Well, this is a pleasant surprise. I do believe there's red musk in here -- and yet I don't reek. That would be a first. This scent has also achieved the impossible in that the dragon's blood doesn't overwhelm everything in clouds of lily-like floral. Wet, it has a floral and very slightly resinous dragon's blood edge with lots of faintly powdery, rich muskiness. It's a sweet, perfumy musk (I think this is the red stuff at the forefront). As the dragon's blood fades, the musk shifts closer to the warm musk notes in Morocco and Anactoria. It's a long-lasting scent and the last phase is hours of lingering, gradually blackening musk that eventually whispers away into sweet babyish powder. This is powerful stuff and I'm not sure exactly how "me" it is but it packs a wallop. It's immensely, ridiculously, headily sexy. I can see how in the right situation, someone exposed to it wouldn't know whether they were coming or going (words like "helpless" and "babbling" suggest themselves). This is the big guns, ladies and gentlemen.
  13. odalisque

    Flower Moon 2009

    Wowwwww. This is one fantastic honey blend. I could smell the honey note faintly as I was unwrapping my package, through the bubble wrap and everything. I can distinctly smell the daffodil. I never would have thought I knew what daffodils smell like, but there it is: it's kind of, um, a yellow smell? And kind of daffodil-y? Yeah, sorry, that's all I got, you're on your own. Also, bluebells, swear to Maude. The honeysuckle has much less of a starring role in this one than it does in, say, Eos (which is similar in that it's a sunny spring floral but not in much else). Somebody mentioned that it was "dry and grassy" and I agree -- not dry in the sense of being un-sweet, because it's definitely sweet, but even though it has early spring flowers like daffodils I get a sense here of not wet green spring grass but slightly dried-out meadow grass in the summer. The honey is really, really similar to the honey in Hetairae. It's a less voluptuous scent than Hetairae over all, though; I know I use this kind of analogy a lot, but if Hetairae is a candlelight banquet then Flower Moon is a morning picnic. It's a very rich clover-honey scent, I thought that the clover-blossom quality was something the ylang in Hetairae did, but now I suspect it must be inherent to the honey note itself; of course, I can't rule out that clover is among "a mix of California wildflowers". Anyway, this isn't a floral blend, really; the flowers flavor and infuse the honey, but the honey itself is the star.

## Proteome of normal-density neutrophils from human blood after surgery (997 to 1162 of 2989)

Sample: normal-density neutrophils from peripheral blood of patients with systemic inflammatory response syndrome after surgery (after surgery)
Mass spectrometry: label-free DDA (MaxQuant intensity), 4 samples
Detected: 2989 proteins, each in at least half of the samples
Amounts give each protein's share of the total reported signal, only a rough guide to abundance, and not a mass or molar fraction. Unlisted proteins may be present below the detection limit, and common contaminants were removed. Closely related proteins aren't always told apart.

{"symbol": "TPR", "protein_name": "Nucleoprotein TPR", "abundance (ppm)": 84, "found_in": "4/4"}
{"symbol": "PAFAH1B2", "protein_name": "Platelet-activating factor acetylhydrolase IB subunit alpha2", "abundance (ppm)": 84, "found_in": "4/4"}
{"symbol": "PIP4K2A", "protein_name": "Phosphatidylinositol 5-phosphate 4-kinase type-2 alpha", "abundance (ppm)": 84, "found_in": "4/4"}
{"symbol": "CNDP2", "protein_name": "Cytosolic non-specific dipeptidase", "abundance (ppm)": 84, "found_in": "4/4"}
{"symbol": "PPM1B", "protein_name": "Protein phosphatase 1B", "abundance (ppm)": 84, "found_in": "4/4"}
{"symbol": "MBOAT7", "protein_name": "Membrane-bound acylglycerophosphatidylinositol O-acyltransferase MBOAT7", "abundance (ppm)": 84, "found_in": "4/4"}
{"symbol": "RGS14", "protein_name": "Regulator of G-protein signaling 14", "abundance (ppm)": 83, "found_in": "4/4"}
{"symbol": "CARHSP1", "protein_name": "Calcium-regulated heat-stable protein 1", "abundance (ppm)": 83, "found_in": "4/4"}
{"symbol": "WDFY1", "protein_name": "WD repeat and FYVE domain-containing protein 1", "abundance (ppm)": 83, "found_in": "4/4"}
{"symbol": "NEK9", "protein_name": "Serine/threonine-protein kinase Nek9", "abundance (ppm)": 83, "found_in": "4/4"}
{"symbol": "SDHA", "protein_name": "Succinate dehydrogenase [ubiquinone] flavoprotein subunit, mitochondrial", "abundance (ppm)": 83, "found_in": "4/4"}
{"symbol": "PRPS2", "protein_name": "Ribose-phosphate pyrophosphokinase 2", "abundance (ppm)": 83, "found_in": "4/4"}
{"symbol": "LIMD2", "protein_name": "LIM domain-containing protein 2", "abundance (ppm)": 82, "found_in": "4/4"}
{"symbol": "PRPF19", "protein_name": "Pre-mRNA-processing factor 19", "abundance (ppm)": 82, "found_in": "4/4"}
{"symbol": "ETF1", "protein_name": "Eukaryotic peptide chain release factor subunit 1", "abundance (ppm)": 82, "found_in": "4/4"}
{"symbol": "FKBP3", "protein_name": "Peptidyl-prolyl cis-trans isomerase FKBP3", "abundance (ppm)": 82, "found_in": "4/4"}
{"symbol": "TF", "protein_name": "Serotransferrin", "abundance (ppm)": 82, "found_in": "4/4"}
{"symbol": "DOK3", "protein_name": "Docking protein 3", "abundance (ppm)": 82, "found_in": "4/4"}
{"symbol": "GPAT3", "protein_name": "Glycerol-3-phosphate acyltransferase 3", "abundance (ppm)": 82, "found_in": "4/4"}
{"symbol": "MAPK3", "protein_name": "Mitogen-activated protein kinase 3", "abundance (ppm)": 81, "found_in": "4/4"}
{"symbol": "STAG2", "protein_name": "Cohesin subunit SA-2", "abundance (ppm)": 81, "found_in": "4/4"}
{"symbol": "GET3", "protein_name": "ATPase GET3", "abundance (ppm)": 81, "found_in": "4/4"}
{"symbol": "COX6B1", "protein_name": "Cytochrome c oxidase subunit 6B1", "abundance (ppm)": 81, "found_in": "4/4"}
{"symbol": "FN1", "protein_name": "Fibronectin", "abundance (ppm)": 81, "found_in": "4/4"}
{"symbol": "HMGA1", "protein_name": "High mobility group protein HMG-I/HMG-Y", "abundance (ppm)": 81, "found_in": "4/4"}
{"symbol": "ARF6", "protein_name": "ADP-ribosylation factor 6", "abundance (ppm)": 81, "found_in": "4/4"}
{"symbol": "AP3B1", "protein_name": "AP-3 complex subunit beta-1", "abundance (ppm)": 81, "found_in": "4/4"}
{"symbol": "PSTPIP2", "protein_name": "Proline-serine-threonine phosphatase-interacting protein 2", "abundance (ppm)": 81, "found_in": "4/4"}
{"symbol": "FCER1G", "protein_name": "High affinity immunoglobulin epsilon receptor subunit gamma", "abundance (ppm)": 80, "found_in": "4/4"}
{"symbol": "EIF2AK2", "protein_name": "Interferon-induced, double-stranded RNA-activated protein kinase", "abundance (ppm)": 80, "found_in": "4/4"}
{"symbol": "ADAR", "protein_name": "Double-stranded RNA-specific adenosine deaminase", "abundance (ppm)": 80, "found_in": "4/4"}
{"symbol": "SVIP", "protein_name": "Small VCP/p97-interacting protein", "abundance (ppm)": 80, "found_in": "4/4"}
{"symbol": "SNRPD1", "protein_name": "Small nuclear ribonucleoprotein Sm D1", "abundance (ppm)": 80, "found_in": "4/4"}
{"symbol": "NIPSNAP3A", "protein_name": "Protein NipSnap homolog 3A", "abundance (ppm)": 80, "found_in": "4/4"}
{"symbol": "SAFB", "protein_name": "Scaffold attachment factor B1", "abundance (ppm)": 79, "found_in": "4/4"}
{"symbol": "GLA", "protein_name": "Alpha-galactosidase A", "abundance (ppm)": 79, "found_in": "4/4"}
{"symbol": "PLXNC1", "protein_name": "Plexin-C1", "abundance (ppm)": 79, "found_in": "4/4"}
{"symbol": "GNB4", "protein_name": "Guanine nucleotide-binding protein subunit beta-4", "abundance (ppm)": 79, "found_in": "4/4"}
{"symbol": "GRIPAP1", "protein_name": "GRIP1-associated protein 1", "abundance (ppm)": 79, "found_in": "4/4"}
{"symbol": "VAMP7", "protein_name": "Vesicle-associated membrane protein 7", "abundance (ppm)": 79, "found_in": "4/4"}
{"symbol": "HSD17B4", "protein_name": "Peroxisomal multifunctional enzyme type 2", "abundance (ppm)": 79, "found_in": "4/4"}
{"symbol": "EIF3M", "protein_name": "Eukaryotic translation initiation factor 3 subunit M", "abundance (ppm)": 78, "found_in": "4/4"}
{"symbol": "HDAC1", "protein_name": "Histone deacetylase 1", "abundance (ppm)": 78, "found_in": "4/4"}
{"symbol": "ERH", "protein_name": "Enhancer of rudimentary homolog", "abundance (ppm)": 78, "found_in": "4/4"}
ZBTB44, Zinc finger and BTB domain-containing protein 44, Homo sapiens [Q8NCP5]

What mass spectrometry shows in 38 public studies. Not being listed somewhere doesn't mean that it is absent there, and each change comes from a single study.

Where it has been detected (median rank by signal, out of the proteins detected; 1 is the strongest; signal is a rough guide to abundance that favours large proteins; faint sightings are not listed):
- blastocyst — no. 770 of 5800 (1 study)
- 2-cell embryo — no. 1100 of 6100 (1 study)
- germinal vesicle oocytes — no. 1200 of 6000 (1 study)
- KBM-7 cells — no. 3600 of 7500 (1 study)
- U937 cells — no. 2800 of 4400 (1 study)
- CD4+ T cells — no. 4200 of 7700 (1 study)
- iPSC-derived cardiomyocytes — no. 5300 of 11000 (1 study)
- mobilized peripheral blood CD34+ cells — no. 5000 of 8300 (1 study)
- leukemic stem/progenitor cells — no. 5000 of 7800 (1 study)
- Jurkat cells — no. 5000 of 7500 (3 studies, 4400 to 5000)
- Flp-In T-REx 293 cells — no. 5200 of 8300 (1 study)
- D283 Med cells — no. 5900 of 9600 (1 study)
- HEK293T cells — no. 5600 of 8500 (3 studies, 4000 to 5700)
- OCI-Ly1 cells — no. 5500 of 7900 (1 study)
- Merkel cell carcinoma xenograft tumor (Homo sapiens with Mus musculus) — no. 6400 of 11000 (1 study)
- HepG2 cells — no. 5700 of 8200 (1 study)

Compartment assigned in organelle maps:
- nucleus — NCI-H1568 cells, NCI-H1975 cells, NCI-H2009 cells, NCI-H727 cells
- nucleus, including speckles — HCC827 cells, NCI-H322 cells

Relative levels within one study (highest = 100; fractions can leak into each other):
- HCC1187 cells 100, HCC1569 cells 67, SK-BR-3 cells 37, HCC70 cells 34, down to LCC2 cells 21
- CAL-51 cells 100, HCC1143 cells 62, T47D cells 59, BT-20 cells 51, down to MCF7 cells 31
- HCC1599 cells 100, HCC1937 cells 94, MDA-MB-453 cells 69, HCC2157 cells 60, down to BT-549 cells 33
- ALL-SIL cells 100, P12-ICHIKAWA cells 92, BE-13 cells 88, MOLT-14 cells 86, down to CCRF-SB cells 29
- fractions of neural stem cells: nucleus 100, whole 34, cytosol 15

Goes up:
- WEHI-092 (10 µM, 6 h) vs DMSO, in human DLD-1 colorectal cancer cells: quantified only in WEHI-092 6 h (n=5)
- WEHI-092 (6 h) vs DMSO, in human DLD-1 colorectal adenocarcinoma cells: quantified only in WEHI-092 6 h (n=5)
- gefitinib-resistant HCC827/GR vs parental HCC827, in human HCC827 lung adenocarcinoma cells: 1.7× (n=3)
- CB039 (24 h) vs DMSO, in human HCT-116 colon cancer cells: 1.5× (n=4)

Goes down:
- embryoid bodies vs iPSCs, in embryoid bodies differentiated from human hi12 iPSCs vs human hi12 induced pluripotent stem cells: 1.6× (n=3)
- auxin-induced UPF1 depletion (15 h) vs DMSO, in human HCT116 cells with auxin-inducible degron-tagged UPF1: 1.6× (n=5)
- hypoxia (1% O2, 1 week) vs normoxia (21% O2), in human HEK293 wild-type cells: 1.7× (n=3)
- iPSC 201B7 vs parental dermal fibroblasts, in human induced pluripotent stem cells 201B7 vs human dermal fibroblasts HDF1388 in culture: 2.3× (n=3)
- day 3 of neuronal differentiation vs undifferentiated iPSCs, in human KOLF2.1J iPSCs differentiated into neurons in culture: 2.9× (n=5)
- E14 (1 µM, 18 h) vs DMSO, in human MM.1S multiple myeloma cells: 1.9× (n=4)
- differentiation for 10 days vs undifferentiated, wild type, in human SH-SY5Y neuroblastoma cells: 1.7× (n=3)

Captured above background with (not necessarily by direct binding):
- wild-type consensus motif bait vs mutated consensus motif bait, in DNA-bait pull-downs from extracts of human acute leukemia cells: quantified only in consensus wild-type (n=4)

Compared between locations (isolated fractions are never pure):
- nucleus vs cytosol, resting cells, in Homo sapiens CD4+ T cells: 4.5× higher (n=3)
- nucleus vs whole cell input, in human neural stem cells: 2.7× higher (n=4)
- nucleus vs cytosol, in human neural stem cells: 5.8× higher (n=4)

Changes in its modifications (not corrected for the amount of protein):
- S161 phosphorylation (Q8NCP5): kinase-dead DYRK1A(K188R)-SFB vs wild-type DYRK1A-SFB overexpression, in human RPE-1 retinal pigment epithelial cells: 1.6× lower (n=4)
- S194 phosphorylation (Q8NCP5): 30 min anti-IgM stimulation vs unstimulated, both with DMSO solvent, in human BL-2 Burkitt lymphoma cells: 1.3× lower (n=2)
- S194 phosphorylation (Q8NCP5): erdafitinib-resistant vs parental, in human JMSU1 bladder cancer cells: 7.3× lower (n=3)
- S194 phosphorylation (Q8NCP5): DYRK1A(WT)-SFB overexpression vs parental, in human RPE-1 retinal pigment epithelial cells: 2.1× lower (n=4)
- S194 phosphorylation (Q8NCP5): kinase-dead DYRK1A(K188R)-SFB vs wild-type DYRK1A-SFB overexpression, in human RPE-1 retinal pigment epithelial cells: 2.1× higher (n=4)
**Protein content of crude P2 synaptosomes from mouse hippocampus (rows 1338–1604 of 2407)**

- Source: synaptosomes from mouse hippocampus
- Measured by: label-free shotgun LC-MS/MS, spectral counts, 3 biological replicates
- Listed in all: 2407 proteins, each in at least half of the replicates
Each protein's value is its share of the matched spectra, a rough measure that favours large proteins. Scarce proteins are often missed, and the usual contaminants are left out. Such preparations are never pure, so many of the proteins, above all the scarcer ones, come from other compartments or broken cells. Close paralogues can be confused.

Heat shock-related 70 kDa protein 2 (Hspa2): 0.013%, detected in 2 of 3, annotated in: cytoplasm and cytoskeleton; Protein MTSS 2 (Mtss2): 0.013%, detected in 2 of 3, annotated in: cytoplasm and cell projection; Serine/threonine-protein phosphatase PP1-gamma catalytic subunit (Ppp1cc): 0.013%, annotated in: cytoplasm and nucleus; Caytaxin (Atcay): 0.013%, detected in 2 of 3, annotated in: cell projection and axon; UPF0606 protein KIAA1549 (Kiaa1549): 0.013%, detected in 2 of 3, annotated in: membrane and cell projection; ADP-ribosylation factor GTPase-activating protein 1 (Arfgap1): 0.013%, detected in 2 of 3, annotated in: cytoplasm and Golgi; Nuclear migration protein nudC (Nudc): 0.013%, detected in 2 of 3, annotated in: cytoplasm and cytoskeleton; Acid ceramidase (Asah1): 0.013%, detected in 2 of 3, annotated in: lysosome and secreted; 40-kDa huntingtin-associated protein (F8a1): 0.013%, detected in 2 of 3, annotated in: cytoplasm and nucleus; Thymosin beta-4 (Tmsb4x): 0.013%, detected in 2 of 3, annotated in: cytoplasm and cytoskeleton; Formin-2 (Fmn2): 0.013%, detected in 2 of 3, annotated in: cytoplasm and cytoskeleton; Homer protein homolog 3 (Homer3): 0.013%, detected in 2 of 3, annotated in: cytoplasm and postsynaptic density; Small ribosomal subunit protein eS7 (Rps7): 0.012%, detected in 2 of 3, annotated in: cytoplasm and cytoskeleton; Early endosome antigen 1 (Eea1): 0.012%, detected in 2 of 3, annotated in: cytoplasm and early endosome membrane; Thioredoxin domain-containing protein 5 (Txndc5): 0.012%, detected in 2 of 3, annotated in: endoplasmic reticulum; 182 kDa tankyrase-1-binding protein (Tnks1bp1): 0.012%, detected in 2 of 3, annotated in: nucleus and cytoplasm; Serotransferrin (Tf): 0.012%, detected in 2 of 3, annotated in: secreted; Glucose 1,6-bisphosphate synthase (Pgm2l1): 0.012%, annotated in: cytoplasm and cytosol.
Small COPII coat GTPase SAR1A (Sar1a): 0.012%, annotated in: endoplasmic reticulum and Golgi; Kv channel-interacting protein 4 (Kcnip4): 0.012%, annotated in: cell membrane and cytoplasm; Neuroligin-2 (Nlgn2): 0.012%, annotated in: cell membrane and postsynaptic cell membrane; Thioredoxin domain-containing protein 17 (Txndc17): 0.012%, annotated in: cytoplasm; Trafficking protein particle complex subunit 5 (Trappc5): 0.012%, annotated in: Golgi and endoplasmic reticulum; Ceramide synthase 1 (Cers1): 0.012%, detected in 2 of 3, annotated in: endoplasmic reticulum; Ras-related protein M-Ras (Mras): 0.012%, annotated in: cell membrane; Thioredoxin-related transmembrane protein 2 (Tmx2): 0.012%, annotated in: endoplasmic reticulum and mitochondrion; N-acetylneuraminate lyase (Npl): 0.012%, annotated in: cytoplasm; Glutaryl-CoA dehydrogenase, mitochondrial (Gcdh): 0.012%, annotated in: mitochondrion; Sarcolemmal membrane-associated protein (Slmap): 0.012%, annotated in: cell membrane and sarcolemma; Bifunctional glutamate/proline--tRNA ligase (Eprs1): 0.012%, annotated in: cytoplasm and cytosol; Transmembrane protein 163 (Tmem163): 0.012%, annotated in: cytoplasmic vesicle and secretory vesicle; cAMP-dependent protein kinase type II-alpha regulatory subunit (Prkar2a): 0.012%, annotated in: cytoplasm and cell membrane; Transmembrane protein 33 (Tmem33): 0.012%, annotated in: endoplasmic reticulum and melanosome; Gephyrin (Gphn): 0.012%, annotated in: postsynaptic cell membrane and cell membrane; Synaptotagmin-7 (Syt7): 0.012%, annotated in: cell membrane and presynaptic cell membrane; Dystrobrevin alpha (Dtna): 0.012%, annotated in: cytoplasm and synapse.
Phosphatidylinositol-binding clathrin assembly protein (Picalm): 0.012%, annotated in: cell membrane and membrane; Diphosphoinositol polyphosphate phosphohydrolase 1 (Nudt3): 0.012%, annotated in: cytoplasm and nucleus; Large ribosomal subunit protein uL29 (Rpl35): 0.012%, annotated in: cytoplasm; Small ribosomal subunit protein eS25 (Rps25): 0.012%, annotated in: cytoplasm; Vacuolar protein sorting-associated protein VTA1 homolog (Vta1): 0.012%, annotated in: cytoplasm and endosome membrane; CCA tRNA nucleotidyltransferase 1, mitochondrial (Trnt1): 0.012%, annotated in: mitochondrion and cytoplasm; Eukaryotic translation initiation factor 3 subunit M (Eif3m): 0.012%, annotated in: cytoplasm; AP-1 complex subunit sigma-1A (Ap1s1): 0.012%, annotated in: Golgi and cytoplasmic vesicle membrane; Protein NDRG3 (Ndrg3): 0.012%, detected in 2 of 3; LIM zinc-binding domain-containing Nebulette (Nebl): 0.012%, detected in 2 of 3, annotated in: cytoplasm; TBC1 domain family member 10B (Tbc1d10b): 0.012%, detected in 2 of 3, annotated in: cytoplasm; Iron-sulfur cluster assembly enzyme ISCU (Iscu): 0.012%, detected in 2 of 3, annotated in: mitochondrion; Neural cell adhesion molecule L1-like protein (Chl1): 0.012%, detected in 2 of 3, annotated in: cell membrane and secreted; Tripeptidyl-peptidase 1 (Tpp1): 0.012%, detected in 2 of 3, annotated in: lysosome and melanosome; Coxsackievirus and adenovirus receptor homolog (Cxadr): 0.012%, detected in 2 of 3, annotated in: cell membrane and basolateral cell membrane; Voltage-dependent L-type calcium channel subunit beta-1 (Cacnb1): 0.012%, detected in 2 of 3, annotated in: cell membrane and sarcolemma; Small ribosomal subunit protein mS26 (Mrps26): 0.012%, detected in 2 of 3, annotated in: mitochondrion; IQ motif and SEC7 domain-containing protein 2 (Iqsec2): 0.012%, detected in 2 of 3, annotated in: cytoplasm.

14. odalisque


    Aeval reminded me of Eos, although I couldn't put my finger on why -- more a similarity of feel than of actual scent? Maybe the scent of skin Eos is supposed to have is a similar ote to the pale musk in Aeval. Anyway, if Eos is dazzling and sunny, Aeval is mistier and pale. It didn't impress me as a bold scent at all, very light and delicate. I didn't find any sage, more's the pity. Sweet pea always makes me think of hand lotion, so once that came out it was over. But this is a light and unprepossessing scent, inoffensive, feminine without really being overtly floral.
  15. odalisque


    The lavender definitely led on this for me, in fact, I made the mistake of thinking it was going to be all lavender and added some to my cleaning spray. It wasn't so great later when the amber and mosses emerged for a result that definitely said "gentlemen's cologne" all over the walls and furniture of my bedroom. Yes, this is definitely a refined scent, but not the kind I would associate with someone in an impeccable three-piece suit; more the kind I might expect to find in the clothing press of a gentleman many, many years ago, clinging to his linen shirts with flowing lace cuffs and fronts. A manservant takes those shirts out and folds them into the master's valise for traveling in a big black hansom with four horses. It's probably a slightly dark errand he's traveling for. Something about it suggests a whiff of horror to me, but that may be because the scent and description of Saint-Germain combine to remind me of the elegant sorcerer-gentleman in the miniseries version of Gulliver's Travels. He speaks smoothly and offers gracious hospitality but his purposes are sinister. It joins The Apothecary as one of the few BPAL moss scents so far I'm not allergic to; something about these mosses seem to be moist, slightly green and fresh rather than dry, dusty and aged.